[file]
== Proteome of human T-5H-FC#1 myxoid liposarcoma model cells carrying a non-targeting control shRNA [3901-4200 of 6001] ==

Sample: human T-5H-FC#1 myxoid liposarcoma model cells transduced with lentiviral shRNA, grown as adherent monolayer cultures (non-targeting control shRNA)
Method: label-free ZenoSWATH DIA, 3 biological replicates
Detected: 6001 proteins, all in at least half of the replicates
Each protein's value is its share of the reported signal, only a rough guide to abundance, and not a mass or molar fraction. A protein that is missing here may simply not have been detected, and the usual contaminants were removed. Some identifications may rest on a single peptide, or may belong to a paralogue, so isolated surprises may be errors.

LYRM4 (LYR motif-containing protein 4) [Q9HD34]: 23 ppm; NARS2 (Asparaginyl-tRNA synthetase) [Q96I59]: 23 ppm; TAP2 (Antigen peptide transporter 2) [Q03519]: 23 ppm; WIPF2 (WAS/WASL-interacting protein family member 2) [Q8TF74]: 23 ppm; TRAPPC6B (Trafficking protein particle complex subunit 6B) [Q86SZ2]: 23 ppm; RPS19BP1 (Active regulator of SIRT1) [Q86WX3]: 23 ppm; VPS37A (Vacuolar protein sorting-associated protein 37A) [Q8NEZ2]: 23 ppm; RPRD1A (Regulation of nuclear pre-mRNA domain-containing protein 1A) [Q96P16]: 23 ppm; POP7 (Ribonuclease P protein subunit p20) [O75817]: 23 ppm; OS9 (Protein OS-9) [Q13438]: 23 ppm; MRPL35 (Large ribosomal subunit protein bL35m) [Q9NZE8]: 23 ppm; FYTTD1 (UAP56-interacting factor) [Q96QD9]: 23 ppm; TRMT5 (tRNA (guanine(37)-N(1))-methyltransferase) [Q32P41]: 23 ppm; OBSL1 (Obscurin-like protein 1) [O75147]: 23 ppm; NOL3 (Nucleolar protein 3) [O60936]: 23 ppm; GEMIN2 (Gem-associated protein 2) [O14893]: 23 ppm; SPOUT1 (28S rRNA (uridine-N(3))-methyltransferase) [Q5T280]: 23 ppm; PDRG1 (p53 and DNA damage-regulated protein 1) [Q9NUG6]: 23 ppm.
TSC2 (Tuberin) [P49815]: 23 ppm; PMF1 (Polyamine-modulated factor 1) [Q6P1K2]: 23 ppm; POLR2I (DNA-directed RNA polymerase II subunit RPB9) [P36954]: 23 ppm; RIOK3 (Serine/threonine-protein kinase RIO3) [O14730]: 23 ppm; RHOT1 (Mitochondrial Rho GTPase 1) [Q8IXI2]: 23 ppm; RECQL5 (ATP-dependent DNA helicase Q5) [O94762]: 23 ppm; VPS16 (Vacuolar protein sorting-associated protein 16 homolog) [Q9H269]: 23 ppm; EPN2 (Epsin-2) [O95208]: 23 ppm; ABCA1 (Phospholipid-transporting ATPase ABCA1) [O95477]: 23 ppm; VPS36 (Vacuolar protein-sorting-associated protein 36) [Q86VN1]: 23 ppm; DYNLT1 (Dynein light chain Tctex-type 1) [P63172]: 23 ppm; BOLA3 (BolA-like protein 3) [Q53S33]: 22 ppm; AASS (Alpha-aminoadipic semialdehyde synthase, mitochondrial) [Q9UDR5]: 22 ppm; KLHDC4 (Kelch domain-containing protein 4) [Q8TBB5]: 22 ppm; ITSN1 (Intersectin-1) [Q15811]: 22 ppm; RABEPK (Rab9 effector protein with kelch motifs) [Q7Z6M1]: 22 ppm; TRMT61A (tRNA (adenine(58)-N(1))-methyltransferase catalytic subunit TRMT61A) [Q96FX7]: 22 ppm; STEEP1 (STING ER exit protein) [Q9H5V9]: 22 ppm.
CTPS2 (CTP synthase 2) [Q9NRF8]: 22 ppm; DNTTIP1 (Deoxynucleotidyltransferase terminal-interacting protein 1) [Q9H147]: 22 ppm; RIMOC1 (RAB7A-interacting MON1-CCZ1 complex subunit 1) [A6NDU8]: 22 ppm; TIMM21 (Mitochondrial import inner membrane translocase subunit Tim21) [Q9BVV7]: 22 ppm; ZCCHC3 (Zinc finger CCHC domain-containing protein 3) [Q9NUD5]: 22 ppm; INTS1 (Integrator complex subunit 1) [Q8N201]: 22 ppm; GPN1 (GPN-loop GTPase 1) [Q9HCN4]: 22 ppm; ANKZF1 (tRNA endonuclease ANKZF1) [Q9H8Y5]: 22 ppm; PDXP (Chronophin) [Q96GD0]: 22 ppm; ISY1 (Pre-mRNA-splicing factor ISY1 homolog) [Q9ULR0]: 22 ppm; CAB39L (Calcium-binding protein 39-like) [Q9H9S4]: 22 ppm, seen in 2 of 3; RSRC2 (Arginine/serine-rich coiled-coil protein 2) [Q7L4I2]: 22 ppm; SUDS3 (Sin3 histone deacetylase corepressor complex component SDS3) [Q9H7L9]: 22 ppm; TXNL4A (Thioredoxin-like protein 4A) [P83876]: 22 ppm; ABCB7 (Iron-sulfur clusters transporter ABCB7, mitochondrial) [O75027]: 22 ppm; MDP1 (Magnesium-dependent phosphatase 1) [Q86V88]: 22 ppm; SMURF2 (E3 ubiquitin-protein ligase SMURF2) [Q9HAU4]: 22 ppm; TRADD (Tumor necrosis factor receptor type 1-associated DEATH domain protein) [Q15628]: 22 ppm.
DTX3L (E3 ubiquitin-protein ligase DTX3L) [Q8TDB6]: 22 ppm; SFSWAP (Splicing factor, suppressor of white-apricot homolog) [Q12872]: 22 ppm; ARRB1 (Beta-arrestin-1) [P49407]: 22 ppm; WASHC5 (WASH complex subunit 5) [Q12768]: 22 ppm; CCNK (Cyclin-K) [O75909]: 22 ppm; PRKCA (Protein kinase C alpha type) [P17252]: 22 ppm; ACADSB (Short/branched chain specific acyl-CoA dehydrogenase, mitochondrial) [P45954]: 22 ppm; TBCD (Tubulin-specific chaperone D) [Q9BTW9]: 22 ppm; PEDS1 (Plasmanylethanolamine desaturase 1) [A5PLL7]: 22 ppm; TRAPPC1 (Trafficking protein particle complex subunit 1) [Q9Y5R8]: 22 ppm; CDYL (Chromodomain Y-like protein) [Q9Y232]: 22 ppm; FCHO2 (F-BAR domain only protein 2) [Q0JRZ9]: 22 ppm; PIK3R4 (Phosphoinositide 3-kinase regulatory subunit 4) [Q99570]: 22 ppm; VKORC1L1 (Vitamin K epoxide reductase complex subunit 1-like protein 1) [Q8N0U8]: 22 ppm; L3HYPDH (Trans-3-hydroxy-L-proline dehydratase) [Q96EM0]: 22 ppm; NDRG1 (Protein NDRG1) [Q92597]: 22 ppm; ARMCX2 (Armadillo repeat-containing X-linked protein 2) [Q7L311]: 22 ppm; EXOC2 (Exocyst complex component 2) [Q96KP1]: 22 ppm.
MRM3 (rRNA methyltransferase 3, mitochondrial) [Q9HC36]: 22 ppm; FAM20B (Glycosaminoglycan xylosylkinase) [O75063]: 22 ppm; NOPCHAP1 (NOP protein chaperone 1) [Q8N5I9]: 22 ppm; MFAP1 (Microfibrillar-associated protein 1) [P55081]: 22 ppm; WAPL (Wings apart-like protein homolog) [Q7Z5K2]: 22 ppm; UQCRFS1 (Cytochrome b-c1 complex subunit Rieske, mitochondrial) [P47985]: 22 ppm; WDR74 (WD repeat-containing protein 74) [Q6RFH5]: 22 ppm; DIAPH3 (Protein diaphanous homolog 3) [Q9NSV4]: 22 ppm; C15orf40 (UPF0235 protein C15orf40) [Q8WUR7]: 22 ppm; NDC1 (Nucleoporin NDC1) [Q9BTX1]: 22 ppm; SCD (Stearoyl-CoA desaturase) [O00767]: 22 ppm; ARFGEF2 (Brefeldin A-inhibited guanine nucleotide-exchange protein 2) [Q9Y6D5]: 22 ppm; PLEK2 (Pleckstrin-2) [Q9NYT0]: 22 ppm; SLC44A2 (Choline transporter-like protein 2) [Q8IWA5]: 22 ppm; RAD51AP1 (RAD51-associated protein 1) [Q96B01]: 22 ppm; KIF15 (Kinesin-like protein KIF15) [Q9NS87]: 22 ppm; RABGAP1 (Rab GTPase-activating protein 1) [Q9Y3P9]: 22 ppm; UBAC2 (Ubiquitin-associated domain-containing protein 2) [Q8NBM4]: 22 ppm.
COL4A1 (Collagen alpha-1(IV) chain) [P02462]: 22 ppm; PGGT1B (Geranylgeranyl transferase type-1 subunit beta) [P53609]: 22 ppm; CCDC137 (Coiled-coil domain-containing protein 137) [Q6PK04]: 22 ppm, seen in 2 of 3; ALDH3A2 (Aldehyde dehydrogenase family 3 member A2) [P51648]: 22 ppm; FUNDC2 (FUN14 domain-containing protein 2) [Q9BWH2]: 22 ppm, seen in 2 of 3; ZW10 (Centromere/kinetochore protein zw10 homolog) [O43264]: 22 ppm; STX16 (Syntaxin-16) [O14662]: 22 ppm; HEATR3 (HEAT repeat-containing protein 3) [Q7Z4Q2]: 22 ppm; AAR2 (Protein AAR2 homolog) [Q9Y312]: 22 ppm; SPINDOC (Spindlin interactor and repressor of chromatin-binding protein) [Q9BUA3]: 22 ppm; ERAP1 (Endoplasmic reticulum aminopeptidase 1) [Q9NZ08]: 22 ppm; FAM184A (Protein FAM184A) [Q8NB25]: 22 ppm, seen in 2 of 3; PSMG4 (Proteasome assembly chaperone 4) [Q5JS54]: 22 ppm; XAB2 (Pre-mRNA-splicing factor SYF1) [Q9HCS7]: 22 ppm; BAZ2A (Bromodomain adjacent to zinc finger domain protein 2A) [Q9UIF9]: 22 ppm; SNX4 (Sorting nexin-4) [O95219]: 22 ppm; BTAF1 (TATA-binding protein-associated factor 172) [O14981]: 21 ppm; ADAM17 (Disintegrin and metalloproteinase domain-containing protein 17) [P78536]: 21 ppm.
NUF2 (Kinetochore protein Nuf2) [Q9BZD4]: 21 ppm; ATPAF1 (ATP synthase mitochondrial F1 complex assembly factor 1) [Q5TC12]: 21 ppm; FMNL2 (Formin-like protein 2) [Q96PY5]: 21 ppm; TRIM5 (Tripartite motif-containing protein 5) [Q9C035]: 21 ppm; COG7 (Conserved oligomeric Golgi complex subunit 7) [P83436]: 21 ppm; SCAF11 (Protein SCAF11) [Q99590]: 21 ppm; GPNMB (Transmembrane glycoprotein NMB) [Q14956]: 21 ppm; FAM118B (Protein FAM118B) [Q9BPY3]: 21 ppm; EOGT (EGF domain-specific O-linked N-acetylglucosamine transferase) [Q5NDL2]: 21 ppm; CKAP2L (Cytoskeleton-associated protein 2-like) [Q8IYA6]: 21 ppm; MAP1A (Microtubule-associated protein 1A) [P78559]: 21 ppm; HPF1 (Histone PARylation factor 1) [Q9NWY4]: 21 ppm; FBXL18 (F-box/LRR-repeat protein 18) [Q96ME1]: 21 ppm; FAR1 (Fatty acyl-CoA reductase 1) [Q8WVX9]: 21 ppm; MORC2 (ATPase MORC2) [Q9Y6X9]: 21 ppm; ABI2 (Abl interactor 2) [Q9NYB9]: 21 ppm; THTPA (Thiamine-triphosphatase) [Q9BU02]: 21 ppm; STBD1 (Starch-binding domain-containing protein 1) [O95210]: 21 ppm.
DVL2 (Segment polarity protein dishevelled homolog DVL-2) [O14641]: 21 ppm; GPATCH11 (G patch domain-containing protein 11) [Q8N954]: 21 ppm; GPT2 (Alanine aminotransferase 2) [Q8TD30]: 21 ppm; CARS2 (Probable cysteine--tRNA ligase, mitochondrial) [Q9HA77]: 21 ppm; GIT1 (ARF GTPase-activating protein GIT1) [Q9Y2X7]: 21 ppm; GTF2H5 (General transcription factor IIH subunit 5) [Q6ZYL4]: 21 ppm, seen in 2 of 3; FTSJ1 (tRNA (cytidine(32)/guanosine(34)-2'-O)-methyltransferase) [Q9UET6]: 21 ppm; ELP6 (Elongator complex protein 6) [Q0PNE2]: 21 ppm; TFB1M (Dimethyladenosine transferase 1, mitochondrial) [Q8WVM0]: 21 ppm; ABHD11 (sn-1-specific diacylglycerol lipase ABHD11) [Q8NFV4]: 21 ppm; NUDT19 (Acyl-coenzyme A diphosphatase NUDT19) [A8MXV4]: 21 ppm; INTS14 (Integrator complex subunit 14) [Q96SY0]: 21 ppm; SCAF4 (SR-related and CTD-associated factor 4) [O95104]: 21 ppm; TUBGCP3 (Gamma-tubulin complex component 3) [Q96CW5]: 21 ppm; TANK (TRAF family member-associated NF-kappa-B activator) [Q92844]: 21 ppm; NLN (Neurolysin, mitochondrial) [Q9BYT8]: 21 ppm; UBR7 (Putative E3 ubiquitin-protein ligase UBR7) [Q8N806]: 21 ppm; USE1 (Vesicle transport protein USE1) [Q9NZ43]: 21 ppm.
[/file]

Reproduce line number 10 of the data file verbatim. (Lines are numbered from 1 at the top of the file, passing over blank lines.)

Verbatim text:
MRM3 (rRNA methyltransferase 3, mitochondrial) [Q9HC36]: 22 ppm; FAM20B (Glycosaminoglycan xylosylkinase) [O75063]: 22 ppm; NOPCHAP1 (NOP protein chaperone 1) [Q8N5I9]: 22 ppm; MFAP1 (Microfibrillar-associated protein 1) [P55081]: 22 ppm; WAPL (Wings apart-like protein homolog) [Q7Z5K2]: 22 ppm; UQCRFS1 (Cytochrome b-c1 complex subunit Rieske, mitochondrial) [P47985]: 22 ppm; WDR74 (WD repeat-containing protein 74) [Q6RFH5]: 22 ppm; DIAPH3 (Protein diaphanous homolog 3) [Q9NSV4]: 22 ppm; C15orf40 (UPF0235 protein C15orf40) [Q8WUR7]: 22 ppm; NDC1 (Nucleoporin NDC1) [Q9BTX1]: 22 ppm; SCD (Stearoyl-CoA desaturase) [O00767]: 22 ppm; ARFGEF2 (Brefeldin A-inhibited guanine nucleotide-exchange protein 2) [Q9Y6D5]: 22 ppm; PLEK2 (Pleckstrin-2) [Q9NYT0]: 22 ppm; SLC44A2 (Choline transporter-like protein 2) [Q8IWA5]: 22 ppm; RAD51AP1 (RAD51-associated protein 1) [Q96B01]: 22 ppm; KIF15 (Kinesin-like protein KIF15) [Q9NS87]: 22 ppm; RABGAP1 (Rab GTPase-activating protein 1) [Q9Y3P9]: 22 ppm; UBAC2 (Ubiquitin-associated domain-containing protein 2) [Q8NBM4]: 22 ppm.